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Wisconsin health officials issue measles alert near Minnesota border - Bring Me The News

Wisconsin health officials issue measles alert near Minnesota border

An infected person visited places in La Crosse and Trempealeau counties.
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Wisconsin health officials have issued an alert for a possible measles exposure near the Minnesota border.

It comes after a person with measles visited Wisconsin from another state, and by the time it had been confirmed they had visited several locations in La Crosse and Trempealeau counties, near southeast Minnesota.

County health officials are now contacting every establishment to provide recommendations to employees regarding the highly contagious disease, as well as get a list of patrons who were in each location as the same time as the infected individual.

The affected establishments and dates are:

  • Comfort Inn: 1223 Crossing Meadows Dr, Onalaska 4/13/18 – 4/16/18.
  • Dollar Tree: 2910 Market Place, Onalaska 4/14/18.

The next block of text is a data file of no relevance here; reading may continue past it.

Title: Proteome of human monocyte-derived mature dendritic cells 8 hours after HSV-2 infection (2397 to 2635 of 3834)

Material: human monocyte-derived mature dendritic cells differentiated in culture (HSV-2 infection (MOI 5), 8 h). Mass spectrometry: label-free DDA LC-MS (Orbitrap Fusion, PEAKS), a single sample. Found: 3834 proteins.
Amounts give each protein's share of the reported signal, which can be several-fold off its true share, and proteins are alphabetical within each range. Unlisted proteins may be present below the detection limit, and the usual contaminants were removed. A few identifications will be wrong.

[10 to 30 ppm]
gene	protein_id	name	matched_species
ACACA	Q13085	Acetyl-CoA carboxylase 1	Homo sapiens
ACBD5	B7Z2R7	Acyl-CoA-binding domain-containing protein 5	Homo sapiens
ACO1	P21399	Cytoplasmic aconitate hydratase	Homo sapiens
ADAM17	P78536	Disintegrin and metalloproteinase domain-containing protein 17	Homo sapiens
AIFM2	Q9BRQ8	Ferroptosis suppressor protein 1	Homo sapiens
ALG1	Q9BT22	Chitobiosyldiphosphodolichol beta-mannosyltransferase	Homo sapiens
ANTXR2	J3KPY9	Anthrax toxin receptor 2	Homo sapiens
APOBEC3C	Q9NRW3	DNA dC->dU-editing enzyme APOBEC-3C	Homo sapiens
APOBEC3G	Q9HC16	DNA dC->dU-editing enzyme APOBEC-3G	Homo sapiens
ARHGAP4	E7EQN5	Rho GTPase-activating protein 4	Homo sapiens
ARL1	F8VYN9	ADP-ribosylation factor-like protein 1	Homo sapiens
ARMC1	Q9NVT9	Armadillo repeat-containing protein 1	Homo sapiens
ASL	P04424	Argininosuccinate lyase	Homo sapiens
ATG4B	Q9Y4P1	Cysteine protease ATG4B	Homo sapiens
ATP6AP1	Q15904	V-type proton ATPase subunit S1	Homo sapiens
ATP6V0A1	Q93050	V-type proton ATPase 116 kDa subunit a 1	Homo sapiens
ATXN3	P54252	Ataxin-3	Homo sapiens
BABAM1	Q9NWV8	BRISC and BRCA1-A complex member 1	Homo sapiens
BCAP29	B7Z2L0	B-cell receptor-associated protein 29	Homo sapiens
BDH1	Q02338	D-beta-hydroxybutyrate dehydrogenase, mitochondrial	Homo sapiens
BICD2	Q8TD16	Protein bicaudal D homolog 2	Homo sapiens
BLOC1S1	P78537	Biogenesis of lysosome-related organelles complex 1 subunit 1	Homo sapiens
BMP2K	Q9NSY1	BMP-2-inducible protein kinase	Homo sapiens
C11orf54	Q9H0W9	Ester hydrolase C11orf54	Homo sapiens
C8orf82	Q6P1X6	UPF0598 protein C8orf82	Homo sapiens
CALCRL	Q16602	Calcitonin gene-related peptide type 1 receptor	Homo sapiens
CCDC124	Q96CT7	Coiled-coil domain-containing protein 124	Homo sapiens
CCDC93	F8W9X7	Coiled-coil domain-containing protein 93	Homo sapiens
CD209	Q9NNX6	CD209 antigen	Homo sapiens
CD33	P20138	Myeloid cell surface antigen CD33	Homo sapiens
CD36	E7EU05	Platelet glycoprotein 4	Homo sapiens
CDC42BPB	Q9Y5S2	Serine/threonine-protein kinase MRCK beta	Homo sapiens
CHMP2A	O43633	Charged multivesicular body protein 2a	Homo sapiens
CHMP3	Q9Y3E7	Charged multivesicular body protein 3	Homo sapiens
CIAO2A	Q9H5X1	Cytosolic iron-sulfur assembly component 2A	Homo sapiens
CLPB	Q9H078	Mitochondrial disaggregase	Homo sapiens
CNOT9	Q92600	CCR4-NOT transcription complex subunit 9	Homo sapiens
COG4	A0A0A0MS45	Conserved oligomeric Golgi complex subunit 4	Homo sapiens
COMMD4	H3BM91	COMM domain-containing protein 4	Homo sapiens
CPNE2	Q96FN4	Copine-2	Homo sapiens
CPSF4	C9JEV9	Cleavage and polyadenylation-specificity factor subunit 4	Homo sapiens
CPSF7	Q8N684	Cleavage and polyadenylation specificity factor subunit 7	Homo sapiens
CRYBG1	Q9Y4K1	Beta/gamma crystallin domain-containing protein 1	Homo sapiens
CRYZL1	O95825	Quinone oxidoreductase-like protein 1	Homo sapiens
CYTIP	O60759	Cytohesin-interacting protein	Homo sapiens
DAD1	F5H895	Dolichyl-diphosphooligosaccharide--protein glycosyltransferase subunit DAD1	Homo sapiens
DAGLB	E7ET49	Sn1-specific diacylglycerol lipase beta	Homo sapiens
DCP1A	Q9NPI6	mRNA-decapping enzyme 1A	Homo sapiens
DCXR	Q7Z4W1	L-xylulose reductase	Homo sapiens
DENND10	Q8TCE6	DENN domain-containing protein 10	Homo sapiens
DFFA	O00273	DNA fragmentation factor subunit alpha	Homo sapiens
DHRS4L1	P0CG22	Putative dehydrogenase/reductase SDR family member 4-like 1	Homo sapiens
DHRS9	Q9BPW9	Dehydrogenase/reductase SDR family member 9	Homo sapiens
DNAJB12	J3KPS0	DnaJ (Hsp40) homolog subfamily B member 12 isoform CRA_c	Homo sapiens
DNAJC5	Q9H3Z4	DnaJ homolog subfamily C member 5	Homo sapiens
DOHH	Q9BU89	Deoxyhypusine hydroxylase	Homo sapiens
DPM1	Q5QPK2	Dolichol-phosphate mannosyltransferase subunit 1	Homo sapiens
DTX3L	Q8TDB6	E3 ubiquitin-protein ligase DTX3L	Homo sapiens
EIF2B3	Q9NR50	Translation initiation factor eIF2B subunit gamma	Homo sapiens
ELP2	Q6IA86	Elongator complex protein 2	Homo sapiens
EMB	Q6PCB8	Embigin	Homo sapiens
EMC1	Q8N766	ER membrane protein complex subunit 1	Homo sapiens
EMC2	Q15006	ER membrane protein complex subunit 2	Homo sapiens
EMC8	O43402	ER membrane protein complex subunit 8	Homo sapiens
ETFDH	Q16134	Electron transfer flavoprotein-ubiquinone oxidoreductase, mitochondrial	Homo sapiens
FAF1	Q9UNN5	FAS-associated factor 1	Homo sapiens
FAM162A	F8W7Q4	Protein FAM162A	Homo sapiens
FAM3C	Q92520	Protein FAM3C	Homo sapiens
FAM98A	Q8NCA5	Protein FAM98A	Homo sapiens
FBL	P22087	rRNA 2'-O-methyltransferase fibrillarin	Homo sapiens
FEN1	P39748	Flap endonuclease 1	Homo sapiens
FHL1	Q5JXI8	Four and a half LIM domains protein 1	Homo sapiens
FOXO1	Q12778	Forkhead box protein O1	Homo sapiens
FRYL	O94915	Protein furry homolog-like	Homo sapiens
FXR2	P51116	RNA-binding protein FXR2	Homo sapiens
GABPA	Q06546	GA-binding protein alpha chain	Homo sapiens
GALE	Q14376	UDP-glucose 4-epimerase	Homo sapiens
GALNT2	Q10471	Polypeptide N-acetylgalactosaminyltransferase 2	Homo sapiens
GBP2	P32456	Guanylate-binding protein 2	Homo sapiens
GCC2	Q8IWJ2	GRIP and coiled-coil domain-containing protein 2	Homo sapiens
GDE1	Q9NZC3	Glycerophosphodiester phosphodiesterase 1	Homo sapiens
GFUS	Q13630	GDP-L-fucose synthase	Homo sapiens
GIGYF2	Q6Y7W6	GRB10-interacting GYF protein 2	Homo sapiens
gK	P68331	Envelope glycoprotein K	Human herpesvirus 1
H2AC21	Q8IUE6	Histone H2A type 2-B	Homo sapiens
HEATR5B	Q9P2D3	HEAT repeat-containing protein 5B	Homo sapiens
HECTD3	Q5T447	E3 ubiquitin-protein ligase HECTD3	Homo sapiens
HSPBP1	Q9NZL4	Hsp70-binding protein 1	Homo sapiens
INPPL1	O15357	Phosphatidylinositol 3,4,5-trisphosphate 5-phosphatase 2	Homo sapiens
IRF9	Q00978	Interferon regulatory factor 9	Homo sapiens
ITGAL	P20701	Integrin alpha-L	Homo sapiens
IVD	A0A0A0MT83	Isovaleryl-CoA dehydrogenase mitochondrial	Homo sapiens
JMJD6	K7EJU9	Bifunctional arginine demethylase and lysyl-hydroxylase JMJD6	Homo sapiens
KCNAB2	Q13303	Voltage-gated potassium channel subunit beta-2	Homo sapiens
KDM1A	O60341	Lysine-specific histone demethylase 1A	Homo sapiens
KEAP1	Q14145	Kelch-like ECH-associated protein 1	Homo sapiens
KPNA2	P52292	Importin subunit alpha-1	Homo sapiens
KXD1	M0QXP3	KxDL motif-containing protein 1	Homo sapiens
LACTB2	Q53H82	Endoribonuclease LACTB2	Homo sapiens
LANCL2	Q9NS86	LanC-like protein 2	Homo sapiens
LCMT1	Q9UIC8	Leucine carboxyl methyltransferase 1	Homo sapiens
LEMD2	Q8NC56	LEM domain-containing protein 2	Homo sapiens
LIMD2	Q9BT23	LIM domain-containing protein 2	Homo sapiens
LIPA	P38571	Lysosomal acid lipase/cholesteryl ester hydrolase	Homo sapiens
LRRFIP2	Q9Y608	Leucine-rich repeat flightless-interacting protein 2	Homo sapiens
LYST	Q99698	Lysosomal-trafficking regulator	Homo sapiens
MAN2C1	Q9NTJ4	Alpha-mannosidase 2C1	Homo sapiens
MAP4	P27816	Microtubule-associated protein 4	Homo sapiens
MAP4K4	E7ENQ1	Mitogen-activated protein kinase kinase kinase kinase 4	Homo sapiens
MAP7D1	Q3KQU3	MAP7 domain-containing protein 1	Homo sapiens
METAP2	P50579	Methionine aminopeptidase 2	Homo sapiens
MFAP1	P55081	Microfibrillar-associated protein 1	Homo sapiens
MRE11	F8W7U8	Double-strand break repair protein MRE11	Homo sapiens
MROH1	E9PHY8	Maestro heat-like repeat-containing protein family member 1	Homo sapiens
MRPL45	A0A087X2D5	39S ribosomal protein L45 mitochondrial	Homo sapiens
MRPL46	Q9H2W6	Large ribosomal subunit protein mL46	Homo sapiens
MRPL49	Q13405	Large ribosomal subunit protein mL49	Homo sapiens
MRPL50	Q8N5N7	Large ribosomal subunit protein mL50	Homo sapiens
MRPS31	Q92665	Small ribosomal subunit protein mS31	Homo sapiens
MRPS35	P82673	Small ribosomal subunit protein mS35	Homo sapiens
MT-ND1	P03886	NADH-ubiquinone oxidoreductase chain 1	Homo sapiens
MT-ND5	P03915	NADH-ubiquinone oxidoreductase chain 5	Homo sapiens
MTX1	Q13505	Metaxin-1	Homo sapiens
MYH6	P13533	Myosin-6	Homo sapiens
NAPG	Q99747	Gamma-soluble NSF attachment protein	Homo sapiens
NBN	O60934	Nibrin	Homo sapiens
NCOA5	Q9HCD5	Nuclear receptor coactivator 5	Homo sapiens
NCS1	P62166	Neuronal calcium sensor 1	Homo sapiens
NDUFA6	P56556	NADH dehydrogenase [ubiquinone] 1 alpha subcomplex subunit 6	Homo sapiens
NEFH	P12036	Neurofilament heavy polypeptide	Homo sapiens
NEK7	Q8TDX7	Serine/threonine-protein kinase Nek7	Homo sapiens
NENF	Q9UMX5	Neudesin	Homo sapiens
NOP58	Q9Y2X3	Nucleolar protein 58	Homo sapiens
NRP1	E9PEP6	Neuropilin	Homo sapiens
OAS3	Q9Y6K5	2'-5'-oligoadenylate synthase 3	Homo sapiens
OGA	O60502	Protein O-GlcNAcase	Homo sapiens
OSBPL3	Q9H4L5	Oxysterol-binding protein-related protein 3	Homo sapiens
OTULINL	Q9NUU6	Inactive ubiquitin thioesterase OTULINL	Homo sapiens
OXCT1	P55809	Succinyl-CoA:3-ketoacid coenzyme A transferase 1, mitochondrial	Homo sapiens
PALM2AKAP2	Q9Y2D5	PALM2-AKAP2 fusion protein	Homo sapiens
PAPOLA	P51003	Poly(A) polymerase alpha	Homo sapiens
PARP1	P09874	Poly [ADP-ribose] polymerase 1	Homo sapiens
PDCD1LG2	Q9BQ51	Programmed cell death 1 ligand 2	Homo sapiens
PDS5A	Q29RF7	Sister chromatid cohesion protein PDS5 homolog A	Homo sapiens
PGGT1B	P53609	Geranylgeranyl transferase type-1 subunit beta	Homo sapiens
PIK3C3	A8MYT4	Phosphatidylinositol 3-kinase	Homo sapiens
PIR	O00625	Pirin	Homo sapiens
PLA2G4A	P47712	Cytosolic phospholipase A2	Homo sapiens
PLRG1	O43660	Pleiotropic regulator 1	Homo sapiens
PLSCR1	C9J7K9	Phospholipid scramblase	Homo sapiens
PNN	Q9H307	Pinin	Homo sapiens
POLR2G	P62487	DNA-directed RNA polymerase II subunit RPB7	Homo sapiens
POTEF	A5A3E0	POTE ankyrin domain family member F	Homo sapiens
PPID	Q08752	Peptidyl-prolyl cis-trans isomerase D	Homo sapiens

• St. Mary's Catholic Church: 20344 W Ridge Ave, Galesville, 4/15/18, 10 a.m. – 1:30 p.m.
  • Champions Riverside Resort: W16751 Pow Wow Ln, Galesville, 4/15/18, 12:30pm – 5 p.m.
  • Fairfield Inn: 434 3rd St S, La Crosse, 4/15/18, 6:30 p.m. – midnight.
  • Texas Roadhouse: 4310 WI-16, La Crosse 4/15/18 9 p.m. - 11:15 p.m.
  • Beedle’s Bar and Restaurant: Hwy. 54/93 in Galesville, 4/13/18, from 7:30 p.m. to 10:30 p.m.

Those visited the establishments above will be contacted and advised on possible risk factors for the respiratory disease, which causes high fever, coughs, runny noses, and a rash.

Those particularly at risk are the elderly, pregnant women, babies, young children, the immune-compromised and those who have not had the MMR vaccination.

La Crosse County Health Department Director, Jen Rombalski, said: "If someone has been potentially exposed and has signs consistent with measles, it is important they stay isolated from others to keep from spreading it.

"Measles is extremely contagious, and you can have very severe outcomes. For every 1,000 children who get measles, one or two will die from it."

It comes a year after Minnesota suffered its own outbreak of measles that eventually saw 65 confirmed cases and more than 8,000 potential exposures, according to the CDC.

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